During this past year, I have had the pleasure of reading and reviewing dozens of royal history books for this site. Here are my top ten favorites from 2013.
1) Counting One’s Blessing: The Selected Letters Of Elizabeth The Queen Mother edited by William Shawcross. The life of Queen Elizabeth, The Queen Mother encompassed the entire twentieth century. Her lively correspondence is filled with fascinating details about royal life including overseas tours, royal engagements during the London Blitz and her close relationship with her grandson, the Prince of Wales. Click here to read the full review.
2) The Creation of Anne Boleyn: A New Look at England’s Most Notorious Queen by Susan Bordo. King Henry VIII’s controversial second wife Anne Boleyn has inspired historians, novelists, artists, playwrights and screenwriters for centuries. This fascinating book combines history and popular culture to reveal how the Queen came to be seen as a villain, vixen or victim and how much remains unknown about the real Anne Boleyn. Click here to read the full review.
3) Kate: The Future Queen by Katie Nicholl. The Duchess of Cambridge has been the focus of royal news throughout 2013 as the world waited for the birth of her first child, Prince George of Cambridge, in July. Nicholl reveals new details about the history of the Middleton family, how William and Catherine first met, and just how much Catherine’s life changed when she began a relationship with the future King. Click here to read the full review
4) Prince Edward, Duke of Kent: Father of the Canadian Crown by Nathan Tidridge. Queen Victoria’s father, the Duke of Kent resided in Canada for most of the 1790s and yet his achievements during this period usually receive little attention. Tidridge restores the Duke of Kent to his rightful place in Canadian history. Click here to read the full review.
5) Daughter of Empire: Life as a Mountbatten by Pamela Hicks. Pamela (Mountbatten) Hicks, Prince Philip’s cousin and one of the Queen’s bridesmaids and ladies-in-waiting knew most of the royal personages of the twentieth century. As the daughter of Lord Mounbatten, she was also present for key historical events including the partition of India. Her entertaining memoirs capture the essence of her life and times. Click here to read the full review.
6) The Assassination of the Archduke: Sarajevo 1914 and the Romance That Changed the World by Greg King and Sue Woolmans. Archduke Franz Ferdinand of Austria and his wife Sophie are best known for their deaths, which served as the catalyst for the outbreak of the First World War. King and Woolmans illuminate their lives including their controversial romance, the Archduke’s vision for the future of the Austro-Hungarian empire and the tragic lives of their children. Click here to read the full review.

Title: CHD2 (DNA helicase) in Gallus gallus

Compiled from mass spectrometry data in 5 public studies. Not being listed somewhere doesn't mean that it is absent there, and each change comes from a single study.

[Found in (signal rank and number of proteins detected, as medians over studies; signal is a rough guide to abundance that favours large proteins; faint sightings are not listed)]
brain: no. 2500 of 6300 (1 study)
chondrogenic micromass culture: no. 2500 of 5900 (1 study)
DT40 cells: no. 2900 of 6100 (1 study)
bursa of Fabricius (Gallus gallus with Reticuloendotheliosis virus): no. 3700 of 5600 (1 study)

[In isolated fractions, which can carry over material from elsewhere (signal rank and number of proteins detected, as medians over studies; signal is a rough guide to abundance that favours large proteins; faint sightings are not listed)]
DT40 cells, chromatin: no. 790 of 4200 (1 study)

7) Empress Dowager Cixi: The Concubine Who Launched Modern China by Jung Chang. The Dowager Empress Cixi has been stereotyped as one of Chinese history’s great villains but she reigned at the same time as Queen Victoria and initiated reforms that continue to shape China today. Chang takes her reader into both the secluded world of the Forbidden City and the rapidly changing China beyond the palace walls. Click here for the full review,
8) The Crown and Canadian Federalism by D. Michael Jackson. In recent years, there has been a revival of interest in the monarchy in Canada. Jackson discusses the role of the crown in Canada’s provinces in a book that speaks to both scholars of Canadian history and politics, and general readers interested in learning more about the role of Canada’s monarchy. Click here to read the full review
9) The Diary of Olga Romanov: Royal Witness to the Russian Revolution edited by Helen Azar. The diary of Czar Nicholas II’s eldest daughter, Grand Duchess Olga Nikolaievna and other primary sources related to her life reveal her coming of age during the First World War and Russian Revolution. Click here to read the full review
10) Bertie: A Life of Edward VII by Jane Ridley. The best biography of Edward VII as Prince of Wales and King to date. Ridley has uncovered new sources about the Prince’s turbulent relationship with his parents, Queen Victoria and Prince Albert, and the influence of the various women in his life. Click here to read the full review.